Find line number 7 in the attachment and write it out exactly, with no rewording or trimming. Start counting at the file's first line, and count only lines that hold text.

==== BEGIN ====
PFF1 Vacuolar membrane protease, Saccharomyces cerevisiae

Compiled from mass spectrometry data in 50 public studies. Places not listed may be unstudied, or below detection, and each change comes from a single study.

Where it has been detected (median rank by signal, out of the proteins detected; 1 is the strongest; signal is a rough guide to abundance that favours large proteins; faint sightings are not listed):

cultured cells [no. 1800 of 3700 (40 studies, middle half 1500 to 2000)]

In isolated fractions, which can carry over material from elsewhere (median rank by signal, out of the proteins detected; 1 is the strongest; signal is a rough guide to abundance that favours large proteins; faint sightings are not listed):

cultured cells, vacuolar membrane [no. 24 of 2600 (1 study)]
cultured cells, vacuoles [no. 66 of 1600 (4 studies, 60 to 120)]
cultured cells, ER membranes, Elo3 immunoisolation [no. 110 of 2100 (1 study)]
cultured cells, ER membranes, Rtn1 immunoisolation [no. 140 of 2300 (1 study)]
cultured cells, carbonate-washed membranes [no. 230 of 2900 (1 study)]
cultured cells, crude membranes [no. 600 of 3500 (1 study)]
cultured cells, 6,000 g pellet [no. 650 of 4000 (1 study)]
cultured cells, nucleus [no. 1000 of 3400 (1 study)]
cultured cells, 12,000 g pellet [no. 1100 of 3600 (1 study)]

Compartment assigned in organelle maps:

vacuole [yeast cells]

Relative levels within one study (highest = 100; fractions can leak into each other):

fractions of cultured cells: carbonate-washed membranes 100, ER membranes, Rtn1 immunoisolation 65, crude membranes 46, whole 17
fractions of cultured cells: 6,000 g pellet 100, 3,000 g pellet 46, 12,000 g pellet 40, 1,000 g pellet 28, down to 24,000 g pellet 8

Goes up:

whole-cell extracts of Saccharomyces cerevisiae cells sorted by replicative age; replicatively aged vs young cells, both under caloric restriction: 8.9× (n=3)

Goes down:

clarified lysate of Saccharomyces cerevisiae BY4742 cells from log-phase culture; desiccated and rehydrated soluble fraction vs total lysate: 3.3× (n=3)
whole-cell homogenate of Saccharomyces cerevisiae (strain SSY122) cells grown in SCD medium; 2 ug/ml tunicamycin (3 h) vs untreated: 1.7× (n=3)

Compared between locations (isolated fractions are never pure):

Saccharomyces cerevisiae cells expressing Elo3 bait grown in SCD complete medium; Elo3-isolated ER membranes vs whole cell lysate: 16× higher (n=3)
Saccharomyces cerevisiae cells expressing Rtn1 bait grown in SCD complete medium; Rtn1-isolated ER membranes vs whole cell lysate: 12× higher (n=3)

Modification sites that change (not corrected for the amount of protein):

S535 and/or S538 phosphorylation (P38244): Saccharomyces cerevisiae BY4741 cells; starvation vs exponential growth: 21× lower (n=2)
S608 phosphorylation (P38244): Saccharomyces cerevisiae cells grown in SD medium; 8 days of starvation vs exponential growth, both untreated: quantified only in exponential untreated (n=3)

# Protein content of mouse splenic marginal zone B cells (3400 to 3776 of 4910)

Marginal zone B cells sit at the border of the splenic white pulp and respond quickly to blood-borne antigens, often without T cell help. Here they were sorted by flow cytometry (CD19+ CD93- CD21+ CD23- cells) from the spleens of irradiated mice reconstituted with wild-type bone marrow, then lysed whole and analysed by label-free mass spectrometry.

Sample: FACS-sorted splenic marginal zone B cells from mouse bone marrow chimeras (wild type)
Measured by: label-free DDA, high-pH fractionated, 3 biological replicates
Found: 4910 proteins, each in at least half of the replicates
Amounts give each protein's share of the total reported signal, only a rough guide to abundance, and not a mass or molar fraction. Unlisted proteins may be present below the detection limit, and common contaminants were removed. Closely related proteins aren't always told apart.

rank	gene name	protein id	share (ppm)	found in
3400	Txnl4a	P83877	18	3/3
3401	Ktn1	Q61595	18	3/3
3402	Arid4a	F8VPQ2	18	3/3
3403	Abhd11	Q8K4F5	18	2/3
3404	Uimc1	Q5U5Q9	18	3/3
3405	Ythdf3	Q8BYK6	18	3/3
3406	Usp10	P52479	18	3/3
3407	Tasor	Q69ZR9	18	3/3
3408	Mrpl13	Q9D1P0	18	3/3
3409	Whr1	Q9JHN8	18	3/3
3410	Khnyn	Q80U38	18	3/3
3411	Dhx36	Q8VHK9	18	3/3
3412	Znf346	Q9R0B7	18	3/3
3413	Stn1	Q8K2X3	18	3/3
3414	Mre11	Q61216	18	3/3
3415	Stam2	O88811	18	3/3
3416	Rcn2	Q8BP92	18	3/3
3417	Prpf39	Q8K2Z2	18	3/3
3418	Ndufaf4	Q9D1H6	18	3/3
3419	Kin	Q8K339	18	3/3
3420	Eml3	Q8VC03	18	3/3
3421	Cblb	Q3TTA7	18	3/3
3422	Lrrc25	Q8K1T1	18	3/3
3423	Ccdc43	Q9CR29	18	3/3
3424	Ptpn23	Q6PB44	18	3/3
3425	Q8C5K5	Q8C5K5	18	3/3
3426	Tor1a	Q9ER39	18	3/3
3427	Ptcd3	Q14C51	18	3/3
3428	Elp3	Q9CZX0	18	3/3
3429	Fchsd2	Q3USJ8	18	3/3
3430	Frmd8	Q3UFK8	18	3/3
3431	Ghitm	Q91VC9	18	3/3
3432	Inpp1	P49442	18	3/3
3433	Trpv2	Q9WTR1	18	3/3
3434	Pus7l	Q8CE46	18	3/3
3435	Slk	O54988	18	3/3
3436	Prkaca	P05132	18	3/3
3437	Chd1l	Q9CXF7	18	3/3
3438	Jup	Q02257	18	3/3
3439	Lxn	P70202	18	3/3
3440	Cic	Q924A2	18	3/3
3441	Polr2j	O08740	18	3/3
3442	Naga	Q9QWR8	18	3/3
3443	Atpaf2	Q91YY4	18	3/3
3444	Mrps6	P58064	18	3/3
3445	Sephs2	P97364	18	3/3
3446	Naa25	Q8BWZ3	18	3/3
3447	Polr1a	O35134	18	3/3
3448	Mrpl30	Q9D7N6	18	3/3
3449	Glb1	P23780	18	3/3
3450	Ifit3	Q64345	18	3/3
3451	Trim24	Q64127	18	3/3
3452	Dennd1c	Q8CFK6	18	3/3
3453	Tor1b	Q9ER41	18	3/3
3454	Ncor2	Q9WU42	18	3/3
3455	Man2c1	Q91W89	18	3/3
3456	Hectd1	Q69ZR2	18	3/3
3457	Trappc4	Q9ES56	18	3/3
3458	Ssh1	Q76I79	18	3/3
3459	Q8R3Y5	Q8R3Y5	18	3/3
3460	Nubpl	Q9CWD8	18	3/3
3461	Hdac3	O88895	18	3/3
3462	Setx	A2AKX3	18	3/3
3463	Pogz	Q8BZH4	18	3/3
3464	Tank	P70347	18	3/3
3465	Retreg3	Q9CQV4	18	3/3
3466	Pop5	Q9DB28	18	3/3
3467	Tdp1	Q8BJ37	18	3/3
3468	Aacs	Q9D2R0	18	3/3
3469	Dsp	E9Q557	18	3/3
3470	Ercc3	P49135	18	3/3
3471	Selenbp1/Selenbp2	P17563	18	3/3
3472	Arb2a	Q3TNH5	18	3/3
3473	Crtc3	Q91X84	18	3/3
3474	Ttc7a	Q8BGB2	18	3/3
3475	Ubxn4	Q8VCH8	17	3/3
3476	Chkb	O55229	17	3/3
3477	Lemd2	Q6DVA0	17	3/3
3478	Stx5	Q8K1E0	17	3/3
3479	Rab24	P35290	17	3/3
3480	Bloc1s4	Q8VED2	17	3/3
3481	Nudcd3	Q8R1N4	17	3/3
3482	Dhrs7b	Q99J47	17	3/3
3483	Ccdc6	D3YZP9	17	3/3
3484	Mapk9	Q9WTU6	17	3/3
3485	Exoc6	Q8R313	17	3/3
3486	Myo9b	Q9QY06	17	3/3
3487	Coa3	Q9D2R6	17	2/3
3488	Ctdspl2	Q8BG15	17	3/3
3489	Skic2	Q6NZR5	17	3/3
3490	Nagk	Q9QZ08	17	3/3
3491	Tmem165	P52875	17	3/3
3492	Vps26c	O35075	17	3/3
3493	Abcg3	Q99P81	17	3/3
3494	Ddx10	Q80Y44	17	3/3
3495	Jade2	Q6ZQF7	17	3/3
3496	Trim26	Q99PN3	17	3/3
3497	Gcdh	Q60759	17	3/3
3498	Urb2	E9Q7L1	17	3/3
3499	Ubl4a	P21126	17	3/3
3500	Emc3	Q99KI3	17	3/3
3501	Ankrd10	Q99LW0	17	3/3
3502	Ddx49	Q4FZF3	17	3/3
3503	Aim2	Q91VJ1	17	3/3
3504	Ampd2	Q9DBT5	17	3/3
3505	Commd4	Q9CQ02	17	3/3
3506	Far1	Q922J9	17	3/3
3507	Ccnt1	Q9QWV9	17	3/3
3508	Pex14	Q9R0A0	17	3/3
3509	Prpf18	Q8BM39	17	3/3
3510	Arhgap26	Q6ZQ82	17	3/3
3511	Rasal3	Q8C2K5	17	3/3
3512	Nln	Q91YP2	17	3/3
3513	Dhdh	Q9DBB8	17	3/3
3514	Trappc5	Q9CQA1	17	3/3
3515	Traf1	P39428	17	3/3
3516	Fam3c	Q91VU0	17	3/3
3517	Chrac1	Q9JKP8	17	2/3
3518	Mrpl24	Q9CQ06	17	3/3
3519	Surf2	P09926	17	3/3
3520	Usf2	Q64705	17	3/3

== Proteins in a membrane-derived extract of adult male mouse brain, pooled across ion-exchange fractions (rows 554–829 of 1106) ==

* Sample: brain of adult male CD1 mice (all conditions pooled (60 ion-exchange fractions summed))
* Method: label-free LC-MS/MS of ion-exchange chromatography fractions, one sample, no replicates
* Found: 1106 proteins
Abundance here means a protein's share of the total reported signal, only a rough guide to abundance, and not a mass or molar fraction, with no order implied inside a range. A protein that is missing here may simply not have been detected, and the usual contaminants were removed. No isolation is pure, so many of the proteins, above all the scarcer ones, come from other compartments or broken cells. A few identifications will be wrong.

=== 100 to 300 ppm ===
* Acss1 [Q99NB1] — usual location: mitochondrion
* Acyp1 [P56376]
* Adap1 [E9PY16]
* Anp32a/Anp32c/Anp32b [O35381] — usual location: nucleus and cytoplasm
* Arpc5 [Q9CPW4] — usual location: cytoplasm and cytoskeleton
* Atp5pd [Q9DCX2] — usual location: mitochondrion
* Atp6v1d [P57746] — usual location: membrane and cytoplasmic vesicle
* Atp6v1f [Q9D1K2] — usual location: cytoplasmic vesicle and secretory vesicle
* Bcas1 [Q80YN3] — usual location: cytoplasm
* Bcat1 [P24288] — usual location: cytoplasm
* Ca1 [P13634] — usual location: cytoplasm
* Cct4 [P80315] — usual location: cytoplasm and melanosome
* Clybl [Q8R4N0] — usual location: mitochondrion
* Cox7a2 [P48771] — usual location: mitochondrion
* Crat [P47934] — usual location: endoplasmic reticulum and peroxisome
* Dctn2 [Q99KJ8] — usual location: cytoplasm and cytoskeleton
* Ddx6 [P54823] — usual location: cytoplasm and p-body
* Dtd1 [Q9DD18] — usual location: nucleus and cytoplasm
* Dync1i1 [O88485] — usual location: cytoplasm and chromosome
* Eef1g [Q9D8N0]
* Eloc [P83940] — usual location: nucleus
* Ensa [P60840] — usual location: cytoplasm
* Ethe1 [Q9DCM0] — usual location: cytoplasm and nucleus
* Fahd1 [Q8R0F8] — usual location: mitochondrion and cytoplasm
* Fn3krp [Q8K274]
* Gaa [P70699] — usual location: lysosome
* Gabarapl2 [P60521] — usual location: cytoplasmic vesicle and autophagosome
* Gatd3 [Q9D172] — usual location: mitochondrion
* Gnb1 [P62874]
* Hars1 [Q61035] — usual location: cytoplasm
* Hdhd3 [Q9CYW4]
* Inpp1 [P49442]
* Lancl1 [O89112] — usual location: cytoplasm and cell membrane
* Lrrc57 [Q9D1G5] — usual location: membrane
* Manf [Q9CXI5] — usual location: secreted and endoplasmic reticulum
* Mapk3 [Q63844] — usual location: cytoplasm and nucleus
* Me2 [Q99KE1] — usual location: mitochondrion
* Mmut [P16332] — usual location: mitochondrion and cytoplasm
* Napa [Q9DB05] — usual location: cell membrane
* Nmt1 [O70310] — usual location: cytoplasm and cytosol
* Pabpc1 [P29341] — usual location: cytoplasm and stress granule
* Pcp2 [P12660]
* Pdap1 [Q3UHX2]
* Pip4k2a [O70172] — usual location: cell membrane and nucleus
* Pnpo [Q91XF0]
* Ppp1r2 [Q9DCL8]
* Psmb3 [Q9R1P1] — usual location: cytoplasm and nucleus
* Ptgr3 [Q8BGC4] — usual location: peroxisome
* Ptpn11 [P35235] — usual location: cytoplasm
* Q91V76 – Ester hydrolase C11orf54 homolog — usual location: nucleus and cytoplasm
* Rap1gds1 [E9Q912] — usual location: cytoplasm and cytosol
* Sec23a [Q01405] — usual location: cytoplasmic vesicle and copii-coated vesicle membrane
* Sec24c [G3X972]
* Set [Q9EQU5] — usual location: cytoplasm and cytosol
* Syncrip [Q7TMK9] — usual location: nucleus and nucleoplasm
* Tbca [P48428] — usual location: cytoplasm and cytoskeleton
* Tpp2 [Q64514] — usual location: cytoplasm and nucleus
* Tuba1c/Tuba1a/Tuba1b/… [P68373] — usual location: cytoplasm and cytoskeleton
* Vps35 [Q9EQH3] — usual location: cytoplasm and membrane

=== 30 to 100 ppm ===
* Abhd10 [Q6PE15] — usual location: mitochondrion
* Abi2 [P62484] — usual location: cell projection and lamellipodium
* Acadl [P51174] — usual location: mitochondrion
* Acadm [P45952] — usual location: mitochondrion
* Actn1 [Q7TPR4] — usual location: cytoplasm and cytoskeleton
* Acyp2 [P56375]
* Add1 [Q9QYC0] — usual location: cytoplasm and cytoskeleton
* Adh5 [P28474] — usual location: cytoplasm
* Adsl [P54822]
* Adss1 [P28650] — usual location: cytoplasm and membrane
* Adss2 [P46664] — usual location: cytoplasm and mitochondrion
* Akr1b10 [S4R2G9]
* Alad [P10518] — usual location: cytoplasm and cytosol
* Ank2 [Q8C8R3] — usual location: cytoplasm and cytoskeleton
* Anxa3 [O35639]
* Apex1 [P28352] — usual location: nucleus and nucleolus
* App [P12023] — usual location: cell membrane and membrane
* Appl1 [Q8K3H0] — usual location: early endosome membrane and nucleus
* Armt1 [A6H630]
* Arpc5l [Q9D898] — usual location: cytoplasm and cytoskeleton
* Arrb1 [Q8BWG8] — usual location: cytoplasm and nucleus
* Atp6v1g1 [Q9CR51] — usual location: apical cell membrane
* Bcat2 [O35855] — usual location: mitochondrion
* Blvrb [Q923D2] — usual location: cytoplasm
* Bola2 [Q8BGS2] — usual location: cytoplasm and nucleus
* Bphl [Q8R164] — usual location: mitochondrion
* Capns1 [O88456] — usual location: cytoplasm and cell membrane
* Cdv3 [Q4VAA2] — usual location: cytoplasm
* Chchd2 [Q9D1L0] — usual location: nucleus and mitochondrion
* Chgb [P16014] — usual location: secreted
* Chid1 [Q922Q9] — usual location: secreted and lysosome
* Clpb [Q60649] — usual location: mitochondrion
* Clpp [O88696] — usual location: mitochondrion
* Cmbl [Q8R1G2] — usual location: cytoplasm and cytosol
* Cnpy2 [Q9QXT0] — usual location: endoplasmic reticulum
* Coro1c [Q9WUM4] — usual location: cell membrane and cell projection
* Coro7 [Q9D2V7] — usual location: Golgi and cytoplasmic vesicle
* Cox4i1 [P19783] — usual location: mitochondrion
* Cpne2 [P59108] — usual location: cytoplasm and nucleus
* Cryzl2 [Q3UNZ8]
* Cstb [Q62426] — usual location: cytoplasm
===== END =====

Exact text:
cultured cells, vacuoles [no. 66 of 1600 (4 studies, 60 to 120)]